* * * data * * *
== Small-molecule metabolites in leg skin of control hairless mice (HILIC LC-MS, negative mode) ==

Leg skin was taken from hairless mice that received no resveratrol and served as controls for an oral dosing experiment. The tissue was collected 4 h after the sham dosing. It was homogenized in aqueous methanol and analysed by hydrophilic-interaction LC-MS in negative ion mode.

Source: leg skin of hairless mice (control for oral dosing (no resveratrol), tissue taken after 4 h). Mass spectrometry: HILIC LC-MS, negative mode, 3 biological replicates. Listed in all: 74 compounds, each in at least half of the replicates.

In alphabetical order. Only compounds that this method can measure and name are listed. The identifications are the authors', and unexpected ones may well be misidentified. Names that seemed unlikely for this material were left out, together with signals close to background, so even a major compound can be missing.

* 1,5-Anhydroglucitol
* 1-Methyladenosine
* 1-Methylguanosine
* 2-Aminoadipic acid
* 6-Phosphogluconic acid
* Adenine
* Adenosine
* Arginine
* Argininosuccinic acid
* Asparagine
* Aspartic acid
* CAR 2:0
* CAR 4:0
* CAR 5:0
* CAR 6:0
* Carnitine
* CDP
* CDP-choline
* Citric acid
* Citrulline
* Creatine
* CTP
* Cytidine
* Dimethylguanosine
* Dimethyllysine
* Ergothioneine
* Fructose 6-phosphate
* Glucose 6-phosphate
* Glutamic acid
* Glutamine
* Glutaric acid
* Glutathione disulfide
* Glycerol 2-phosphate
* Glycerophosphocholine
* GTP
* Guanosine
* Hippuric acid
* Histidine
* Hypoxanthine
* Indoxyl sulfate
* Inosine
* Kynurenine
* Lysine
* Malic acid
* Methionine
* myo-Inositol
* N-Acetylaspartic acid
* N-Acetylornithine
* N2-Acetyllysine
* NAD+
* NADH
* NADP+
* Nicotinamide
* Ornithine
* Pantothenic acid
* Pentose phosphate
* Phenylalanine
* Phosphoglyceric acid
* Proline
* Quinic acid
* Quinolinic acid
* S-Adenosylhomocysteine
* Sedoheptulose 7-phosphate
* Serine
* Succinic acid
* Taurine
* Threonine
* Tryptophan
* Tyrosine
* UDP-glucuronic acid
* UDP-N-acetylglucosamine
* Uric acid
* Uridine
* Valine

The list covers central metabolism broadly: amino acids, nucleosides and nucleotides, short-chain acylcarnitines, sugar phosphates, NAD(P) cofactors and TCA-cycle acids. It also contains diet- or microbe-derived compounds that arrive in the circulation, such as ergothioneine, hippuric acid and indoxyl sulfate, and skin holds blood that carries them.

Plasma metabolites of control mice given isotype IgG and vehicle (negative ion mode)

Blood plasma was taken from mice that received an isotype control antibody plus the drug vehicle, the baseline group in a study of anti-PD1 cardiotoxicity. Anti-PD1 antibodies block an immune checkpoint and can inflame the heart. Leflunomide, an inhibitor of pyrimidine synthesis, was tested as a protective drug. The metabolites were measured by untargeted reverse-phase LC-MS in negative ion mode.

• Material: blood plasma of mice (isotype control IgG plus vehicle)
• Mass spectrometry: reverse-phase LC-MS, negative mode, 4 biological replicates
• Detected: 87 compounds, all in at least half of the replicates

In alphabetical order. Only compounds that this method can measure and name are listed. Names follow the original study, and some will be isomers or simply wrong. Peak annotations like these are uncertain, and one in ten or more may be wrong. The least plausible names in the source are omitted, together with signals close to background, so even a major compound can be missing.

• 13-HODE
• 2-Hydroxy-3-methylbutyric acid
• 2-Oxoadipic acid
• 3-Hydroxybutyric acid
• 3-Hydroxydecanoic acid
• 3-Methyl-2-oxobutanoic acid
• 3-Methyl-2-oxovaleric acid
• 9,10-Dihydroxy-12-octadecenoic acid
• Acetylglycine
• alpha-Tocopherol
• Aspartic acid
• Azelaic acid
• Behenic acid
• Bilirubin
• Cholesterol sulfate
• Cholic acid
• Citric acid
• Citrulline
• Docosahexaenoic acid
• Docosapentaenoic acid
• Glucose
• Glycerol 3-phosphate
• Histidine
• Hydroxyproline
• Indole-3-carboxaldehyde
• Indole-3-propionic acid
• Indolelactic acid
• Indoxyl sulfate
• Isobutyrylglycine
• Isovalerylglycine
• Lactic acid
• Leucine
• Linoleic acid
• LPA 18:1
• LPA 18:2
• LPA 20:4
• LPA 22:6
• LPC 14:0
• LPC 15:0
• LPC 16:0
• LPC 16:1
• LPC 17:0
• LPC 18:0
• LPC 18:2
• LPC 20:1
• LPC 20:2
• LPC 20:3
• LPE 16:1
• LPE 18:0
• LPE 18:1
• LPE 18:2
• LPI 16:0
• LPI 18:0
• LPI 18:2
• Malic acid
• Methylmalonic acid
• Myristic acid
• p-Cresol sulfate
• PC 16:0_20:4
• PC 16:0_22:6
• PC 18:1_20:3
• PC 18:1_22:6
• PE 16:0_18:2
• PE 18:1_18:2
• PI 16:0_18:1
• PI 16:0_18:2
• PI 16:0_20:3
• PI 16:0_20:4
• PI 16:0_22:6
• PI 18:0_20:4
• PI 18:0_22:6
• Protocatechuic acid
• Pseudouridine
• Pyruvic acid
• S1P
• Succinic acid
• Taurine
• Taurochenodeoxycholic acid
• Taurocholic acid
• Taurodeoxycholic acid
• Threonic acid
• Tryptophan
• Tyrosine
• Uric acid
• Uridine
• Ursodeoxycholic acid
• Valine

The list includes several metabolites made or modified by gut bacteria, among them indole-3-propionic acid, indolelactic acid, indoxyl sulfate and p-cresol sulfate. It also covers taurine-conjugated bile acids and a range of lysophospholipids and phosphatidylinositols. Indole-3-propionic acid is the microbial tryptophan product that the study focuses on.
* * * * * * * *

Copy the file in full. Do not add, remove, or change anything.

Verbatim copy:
== Small-molecule metabolites in leg skin of control hairless mice (HILIC LC-MS, negative mode) ==

Leg skin was taken from hairless mice that received no resveratrol and served as controls for an oral dosing experiment. The tissue was collected 4 h after the sham dosing. It was homogenized in aqueous methanol and analysed by hydrophilic-interaction LC-MS in negative ion mode.

Source: leg skin of hairless mice (control for oral dosing (no resveratrol), tissue taken after 4 h). Mass spectrometry: HILIC LC-MS, negative mode, 3 biological replicates. Listed in all: 74 compounds, each in at least half of the replicates.

In alphabetical order. Only compounds that this method can measure and name are listed. The identifications are the authors', and unexpected ones may well be misidentified. Names that seemed unlikely for this material were left out, together with signals close to background, so even a major compound can be missing.

* 1,5-Anhydroglucitol
* 1-Methyladenosine
* 1-Methylguanosine
* 2-Aminoadipic acid
* 6-Phosphogluconic acid
* Adenine
* Adenosine
* Arginine
* Argininosuccinic acid
* Asparagine
* Aspartic acid
* CAR 2:0
* CAR 4:0
* CAR 5:0
* CAR 6:0
* Carnitine
* CDP
* CDP-choline
* Citric acid
* Citrulline
* Creatine
* CTP
* Cytidine
* Dimethylguanosine
* Dimethyllysine
* Ergothioneine
* Fructose 6-phosphate
* Glucose 6-phosphate
* Glutamic acid
* Glutamine
* Glutaric acid
* Glutathione disulfide
* Glycerol 2-phosphate
* Glycerophosphocholine
* GTP
* Guanosine
* Hippuric acid
* Histidine
* Hypoxanthine
* Indoxyl sulfate
* Inosine
* Kynurenine
* Lysine
* Malic acid
* Methionine
* myo-Inositol
* N-Acetylaspartic acid
* N-Acetylornithine
* N2-Acetyllysine
* NAD+
* NADH
* NADP+
* Nicotinamide
* Ornithine
* Pantothenic acid
* Pentose phosphate
* Phenylalanine
* Phosphoglyceric acid
* Proline
* Quinic acid
* Quinolinic acid
* S-Adenosylhomocysteine
* Sedoheptulose 7-phosphate
* Serine
* Succinic acid
* Taurine
* Threonine
* Tryptophan
* Tyrosine
* UDP-glucuronic acid
* UDP-N-acetylglucosamine
* Uric acid
* Uridine
* Valine

The list covers central metabolism broadly: amino acids, nucleosides and nucleotides, short-chain acylcarnitines, sugar phosphates, NAD(P) cofactors and TCA-cycle acids. It also contains diet- or microbe-derived compounds that arrive in the circulation, such as ergothioneine, hippuric acid and indoxyl sulfate, and skin holds blood that carries them.

Plasma metabolites of control mice given isotype IgG and vehicle (negative ion mode)

Blood plasma was taken from mice that received an isotype control antibody plus the drug vehicle, the baseline group in a study of anti-PD1 cardiotoxicity. Anti-PD1 antibodies block an immune checkpoint and can inflame the heart. Leflunomide, an inhibitor of pyrimidine synthesis, was tested as a protective drug. The metabolites were measured by untargeted reverse-phase LC-MS in negative ion mode.

• Material: blood plasma of mice (isotype control IgG plus vehicle)
• Mass spectrometry: reverse-phase LC-MS, negative mode, 4 biological replicates
• Detected: 87 compounds, all in at least half of the replicates

In alphabetical order. Only compounds that this method can measure and name are listed. Names follow the original study, and some will be isomers or simply wrong. Peak annotations like these are uncertain, and one in ten or more may be wrong. The least plausible names in the source are omitted, together with signals close to background, so even a major compound can be missing.

• 13-HODE
• 2-Hydroxy-3-methylbutyric acid
• 2-Oxoadipic acid
• 3-Hydroxybutyric acid
• 3-Hydroxydecanoic acid
• 3-Methyl-2-oxobutanoic acid
• 3-Methyl-2-oxovaleric acid
• 9,10-Dihydroxy-12-octadecenoic acid
• Acetylglycine
• alpha-Tocopherol
• Aspartic acid
• Azelaic acid
• Behenic acid
• Bilirubin
• Cholesterol sulfate
• Cholic acid
• Citric acid
• Citrulline
• Docosahexaenoic acid
• Docosapentaenoic acid
• Glucose
• Glycerol 3-phosphate
• Histidine
• Hydroxyproline
• Indole-3-carboxaldehyde
• Indole-3-propionic acid
• Indolelactic acid
• Indoxyl sulfate
• Isobutyrylglycine
• Isovalerylglycine
• Lactic acid
• Leucine
• Linoleic acid
• LPA 18:1
• LPA 18:2
• LPA 20:4
• LPA 22:6
• LPC 14:0
• LPC 15:0
• LPC 16:0
• LPC 16:1
• LPC 17:0
• LPC 18:0
• LPC 18:2
• LPC 20:1
• LPC 20:2
• LPC 20:3
• LPE 16:1
• LPE 18:0
• LPE 18:1
• LPE 18:2
• LPI 16:0
• LPI 18:0
• LPI 18:2
• Malic acid
• Methylmalonic acid
• Myristic acid
• p-Cresol sulfate
• PC 16:0_20:4
• PC 16:0_22:6
• PC 18:1_20:3
• PC 18:1_22:6
• PE 16:0_18:2
• PE 18:1_18:2
• PI 16:0_18:1
• PI 16:0_18:2
• PI 16:0_20:3
• PI 16:0_20:4
• PI 16:0_22:6
• PI 18:0_20:4
• PI 18:0_22:6
• Protocatechuic acid
• Pseudouridine
• Pyruvic acid
• S1P
• Succinic acid
• Taurine
• Taurochenodeoxycholic acid
• Taurocholic acid
• Taurodeoxycholic acid
• Threonic acid
• Tryptophan
• Tyrosine
• Uric acid
• Uridine
• Ursodeoxycholic acid
• Valine

The list includes several metabolites made or modified by gut bacteria, among them indole-3-propionic acid, indolelactic acid, indoxyl sulfate and p-cresol sulfate. It also covers taurine-conjugated bile acids and a range of lysophospholipids and phosphatidylinositols. Indole-3-propionic acid is the microbial tryptophan product that the study focuses on.